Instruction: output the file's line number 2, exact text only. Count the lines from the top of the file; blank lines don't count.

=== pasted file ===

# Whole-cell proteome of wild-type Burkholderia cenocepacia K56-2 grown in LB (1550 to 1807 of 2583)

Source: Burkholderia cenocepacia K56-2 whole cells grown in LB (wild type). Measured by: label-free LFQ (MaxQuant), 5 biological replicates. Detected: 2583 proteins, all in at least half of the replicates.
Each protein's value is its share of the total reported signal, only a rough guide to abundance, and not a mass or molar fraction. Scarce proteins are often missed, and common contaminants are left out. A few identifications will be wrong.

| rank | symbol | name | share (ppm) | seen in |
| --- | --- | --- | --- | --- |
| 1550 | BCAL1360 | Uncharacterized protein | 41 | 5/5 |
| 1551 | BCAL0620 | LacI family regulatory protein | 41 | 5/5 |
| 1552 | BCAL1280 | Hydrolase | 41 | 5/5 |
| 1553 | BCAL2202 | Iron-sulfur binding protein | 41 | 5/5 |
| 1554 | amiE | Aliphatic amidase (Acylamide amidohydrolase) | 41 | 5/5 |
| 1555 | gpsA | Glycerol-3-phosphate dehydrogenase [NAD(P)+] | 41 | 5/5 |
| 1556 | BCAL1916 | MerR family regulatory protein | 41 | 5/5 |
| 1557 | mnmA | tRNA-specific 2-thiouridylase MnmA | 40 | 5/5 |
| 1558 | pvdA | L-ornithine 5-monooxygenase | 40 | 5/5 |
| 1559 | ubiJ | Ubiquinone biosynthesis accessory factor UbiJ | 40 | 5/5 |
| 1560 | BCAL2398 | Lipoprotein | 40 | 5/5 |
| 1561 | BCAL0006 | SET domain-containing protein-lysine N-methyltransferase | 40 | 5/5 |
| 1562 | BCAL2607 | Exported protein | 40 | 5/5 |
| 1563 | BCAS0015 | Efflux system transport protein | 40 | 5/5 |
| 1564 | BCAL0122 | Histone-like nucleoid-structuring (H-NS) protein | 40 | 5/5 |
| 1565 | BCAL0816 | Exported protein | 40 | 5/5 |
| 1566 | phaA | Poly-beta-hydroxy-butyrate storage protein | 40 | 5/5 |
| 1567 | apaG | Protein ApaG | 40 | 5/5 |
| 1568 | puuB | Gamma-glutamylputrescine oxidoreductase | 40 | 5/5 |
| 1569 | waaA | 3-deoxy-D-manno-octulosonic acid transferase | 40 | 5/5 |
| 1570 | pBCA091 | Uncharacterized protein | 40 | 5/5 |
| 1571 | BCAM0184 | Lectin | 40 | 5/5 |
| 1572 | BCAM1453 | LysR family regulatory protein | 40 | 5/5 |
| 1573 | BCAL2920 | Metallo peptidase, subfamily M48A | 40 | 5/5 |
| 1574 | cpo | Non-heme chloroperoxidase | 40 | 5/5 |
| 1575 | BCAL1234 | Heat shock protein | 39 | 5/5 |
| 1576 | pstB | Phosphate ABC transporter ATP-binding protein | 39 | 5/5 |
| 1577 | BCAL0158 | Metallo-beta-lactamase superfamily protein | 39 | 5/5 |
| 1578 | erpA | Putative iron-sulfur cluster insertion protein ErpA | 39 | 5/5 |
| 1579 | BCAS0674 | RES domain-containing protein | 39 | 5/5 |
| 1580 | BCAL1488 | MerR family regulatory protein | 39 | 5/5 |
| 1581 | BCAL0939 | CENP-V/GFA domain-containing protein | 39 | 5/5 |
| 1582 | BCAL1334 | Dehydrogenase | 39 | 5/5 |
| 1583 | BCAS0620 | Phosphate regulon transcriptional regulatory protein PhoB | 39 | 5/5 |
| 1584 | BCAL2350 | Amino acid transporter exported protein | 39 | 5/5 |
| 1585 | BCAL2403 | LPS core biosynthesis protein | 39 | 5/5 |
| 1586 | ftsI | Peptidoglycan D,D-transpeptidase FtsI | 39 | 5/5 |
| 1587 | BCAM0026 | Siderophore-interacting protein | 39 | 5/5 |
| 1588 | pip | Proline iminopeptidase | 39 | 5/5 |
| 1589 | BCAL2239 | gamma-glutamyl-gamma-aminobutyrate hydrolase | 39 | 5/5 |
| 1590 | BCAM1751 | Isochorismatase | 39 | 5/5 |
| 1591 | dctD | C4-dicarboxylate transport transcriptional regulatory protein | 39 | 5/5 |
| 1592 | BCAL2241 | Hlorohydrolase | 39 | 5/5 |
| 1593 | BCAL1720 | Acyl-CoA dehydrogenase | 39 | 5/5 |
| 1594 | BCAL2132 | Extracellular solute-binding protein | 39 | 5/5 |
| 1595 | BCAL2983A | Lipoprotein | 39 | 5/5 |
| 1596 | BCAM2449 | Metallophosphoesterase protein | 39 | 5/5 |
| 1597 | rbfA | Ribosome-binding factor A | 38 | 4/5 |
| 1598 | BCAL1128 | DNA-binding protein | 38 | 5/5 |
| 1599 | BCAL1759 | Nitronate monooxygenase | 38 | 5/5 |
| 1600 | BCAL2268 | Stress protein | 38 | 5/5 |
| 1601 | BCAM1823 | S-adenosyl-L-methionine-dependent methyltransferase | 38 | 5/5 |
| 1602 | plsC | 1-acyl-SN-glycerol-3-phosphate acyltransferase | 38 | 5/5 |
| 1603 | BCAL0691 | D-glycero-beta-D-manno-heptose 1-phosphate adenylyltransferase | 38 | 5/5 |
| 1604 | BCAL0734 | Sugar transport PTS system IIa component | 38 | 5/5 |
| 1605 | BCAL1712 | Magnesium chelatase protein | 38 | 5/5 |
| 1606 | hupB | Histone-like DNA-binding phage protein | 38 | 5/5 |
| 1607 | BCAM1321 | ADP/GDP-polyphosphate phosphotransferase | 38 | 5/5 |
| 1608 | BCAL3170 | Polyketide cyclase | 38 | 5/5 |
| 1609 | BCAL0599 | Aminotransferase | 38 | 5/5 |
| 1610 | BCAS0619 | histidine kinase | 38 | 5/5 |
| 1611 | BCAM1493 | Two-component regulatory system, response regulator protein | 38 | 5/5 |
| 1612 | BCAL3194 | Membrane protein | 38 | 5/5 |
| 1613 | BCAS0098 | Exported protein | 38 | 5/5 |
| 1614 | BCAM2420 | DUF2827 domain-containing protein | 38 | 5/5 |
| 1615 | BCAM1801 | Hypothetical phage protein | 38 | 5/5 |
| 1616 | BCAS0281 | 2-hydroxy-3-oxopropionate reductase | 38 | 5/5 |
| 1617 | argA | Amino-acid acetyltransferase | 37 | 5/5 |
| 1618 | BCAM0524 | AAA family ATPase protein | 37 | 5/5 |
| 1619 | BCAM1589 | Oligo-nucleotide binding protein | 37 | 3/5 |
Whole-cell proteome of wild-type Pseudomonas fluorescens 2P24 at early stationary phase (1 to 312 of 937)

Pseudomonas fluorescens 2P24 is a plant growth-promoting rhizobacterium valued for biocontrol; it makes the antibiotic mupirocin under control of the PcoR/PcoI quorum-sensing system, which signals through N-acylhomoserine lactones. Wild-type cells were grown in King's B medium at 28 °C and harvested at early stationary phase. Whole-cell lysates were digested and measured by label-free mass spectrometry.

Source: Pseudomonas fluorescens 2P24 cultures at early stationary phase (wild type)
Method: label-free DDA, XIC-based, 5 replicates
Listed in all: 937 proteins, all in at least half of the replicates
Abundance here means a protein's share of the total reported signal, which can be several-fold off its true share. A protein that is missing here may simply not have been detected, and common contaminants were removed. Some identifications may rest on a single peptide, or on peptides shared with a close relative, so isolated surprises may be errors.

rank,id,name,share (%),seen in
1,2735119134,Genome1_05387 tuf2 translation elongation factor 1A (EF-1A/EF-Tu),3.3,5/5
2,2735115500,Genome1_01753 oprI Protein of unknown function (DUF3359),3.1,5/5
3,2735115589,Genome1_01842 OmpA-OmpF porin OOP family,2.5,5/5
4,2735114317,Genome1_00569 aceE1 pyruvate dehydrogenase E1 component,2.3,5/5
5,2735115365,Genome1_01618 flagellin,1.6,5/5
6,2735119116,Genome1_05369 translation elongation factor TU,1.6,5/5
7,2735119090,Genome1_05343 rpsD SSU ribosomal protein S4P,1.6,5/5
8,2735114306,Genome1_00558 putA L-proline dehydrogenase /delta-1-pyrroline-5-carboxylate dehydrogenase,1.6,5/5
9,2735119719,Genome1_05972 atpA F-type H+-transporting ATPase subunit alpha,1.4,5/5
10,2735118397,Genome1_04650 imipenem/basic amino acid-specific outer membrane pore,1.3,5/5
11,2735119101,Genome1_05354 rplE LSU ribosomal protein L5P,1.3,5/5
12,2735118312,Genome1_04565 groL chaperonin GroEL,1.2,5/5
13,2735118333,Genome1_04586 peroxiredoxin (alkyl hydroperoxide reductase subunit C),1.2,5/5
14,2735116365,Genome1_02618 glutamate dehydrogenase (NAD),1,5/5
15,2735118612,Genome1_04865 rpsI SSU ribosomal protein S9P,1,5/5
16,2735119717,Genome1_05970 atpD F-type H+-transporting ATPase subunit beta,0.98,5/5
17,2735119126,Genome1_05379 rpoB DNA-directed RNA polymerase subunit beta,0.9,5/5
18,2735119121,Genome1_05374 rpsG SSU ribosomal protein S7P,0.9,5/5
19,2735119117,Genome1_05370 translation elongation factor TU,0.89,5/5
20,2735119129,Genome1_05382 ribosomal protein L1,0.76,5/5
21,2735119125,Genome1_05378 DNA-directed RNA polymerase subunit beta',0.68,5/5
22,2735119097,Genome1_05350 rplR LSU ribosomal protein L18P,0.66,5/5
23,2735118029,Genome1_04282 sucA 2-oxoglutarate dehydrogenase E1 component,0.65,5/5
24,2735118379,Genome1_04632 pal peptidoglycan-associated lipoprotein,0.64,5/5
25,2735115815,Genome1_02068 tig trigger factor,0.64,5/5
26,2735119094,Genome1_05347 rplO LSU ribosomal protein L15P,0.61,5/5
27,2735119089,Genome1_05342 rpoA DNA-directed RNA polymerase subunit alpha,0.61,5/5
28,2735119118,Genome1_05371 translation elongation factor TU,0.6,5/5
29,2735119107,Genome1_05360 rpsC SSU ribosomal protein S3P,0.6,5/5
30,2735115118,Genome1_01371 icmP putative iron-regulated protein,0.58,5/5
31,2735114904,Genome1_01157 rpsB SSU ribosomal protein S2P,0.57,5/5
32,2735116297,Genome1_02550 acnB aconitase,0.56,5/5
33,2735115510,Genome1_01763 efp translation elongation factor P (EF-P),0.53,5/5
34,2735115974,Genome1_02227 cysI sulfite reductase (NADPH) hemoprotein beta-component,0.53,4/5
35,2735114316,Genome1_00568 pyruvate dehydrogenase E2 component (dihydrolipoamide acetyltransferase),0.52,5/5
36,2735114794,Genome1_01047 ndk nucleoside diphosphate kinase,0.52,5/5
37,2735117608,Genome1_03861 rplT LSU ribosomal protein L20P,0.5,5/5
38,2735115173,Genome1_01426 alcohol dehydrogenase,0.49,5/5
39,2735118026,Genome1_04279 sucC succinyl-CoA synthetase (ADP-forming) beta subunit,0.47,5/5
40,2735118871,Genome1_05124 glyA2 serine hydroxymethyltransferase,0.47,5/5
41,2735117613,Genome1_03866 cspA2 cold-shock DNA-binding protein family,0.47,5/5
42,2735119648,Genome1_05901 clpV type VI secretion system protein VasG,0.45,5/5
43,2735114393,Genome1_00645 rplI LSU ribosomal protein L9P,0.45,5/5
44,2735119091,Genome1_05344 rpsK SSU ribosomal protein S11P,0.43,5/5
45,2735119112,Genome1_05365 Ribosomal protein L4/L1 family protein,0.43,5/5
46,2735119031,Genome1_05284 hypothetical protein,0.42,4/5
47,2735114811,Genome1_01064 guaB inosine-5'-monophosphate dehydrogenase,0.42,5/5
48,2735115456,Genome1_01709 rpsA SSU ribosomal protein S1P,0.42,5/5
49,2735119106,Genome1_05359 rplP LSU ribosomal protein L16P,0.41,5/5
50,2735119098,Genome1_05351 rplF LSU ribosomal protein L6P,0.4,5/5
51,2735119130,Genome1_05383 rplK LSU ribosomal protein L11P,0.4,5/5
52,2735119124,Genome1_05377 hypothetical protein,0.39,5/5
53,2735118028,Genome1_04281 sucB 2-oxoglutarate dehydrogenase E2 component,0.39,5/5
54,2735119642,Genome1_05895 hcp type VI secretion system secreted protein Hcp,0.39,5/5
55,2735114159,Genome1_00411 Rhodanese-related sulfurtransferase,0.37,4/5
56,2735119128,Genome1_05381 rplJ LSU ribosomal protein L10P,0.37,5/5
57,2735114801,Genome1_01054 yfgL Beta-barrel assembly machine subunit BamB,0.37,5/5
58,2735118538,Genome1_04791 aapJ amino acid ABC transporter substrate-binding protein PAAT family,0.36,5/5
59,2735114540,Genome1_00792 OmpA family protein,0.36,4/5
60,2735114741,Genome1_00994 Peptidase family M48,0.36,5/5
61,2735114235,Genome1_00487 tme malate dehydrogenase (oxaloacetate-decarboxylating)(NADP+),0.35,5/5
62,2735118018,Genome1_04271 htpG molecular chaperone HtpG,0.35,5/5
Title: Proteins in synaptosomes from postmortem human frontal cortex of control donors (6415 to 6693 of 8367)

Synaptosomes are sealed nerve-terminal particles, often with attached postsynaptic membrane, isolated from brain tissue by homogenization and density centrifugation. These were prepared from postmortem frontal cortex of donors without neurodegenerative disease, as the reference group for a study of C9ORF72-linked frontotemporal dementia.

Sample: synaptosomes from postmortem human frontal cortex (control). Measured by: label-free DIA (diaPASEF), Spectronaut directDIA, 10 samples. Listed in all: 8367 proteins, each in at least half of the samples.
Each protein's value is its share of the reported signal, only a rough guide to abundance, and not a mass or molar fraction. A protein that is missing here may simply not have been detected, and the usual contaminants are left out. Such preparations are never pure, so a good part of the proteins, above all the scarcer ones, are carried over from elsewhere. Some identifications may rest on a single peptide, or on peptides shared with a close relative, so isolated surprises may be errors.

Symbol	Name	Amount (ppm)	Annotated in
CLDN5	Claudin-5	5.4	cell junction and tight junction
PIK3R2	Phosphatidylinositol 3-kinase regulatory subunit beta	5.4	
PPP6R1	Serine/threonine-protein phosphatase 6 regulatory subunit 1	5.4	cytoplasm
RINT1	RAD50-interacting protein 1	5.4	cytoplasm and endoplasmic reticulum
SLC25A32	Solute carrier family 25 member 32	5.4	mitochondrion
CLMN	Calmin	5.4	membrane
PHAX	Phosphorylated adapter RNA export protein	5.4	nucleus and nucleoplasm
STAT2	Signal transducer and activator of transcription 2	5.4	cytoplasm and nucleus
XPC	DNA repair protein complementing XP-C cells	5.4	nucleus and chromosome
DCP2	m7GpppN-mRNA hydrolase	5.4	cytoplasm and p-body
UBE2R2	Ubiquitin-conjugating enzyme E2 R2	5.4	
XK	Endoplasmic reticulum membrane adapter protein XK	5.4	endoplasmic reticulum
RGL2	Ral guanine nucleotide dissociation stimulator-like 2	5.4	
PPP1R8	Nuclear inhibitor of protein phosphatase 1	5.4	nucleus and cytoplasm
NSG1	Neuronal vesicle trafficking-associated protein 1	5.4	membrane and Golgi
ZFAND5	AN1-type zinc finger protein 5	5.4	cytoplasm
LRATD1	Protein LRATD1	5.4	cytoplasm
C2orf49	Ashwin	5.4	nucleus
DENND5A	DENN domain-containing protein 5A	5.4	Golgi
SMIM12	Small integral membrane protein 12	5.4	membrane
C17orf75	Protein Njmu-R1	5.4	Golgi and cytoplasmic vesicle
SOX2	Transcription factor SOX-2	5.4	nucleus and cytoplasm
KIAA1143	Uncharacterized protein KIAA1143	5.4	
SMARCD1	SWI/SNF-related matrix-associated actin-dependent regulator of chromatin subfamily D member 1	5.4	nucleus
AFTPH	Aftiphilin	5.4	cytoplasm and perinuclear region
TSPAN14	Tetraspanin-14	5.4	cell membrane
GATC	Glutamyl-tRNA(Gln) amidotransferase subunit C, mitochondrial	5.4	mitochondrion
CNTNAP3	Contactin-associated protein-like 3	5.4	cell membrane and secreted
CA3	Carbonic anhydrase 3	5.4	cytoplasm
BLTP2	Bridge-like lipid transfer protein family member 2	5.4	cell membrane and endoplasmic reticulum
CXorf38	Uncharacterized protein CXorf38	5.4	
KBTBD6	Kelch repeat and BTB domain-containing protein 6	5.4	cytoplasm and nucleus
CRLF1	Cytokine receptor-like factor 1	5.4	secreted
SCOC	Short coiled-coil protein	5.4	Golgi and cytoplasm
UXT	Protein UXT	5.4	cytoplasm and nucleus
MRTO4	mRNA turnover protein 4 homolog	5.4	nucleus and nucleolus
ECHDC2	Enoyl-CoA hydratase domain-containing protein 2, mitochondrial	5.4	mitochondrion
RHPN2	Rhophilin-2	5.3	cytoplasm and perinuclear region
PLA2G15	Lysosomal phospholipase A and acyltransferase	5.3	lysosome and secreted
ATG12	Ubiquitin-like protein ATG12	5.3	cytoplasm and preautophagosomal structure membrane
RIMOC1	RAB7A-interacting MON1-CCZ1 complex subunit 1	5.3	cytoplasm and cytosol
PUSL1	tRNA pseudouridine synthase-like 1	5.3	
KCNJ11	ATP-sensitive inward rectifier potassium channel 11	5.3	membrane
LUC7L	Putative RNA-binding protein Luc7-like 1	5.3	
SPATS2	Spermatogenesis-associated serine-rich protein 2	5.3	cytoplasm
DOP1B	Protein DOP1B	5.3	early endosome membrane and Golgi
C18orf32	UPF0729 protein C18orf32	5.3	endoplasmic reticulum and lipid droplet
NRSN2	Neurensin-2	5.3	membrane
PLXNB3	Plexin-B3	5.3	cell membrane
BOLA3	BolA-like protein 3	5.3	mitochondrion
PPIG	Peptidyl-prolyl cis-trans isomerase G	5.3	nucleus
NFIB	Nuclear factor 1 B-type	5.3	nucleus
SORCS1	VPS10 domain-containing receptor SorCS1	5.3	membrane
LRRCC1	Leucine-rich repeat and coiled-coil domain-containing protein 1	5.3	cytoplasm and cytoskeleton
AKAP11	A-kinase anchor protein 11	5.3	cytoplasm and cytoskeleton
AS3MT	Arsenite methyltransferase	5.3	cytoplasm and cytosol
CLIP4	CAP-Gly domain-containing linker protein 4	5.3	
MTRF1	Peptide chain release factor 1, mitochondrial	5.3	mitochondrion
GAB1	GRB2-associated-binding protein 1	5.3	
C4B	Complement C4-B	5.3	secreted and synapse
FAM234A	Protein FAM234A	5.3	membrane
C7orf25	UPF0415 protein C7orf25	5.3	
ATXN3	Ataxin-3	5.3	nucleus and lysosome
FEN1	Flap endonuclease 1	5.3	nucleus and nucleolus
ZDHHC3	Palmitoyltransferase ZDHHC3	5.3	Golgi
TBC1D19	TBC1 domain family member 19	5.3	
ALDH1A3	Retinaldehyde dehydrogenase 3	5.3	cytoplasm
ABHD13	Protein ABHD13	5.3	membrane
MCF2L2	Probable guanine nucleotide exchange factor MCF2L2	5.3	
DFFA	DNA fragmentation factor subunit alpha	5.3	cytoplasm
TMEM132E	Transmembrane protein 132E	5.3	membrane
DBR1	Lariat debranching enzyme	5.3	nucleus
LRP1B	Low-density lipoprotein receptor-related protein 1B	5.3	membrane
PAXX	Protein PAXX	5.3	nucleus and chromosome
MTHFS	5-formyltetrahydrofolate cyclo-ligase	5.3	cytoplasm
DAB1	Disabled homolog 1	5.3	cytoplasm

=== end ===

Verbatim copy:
Source: Burkholderia cenocepacia K56-2 whole cells grown in LB (wild type). Measured by: label-free LFQ (MaxQuant), 5 biological replicates. Detected: 2583 proteins, all in at least half of the replicates.